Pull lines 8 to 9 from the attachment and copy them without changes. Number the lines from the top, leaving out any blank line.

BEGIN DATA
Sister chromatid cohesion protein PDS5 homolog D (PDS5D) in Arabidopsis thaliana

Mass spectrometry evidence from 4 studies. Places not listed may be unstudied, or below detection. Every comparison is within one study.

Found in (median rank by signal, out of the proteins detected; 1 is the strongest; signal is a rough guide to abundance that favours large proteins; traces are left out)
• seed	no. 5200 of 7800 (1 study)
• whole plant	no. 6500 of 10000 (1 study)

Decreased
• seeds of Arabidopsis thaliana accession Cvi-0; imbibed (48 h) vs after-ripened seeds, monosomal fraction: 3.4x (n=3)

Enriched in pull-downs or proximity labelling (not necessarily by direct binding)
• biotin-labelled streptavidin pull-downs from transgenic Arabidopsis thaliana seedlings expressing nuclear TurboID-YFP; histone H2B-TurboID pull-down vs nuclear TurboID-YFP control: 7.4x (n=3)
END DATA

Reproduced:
Enriched in pull-downs or proximity labelling (not necessarily by direct binding)
• biotin-labelled streptavidin pull-downs from transgenic Arabidopsis thaliana seedlings expressing nuclear TurboID-YFP; histone H2B-TurboID pull-down vs nuclear TurboID-YFP control: 7.4x (n=3)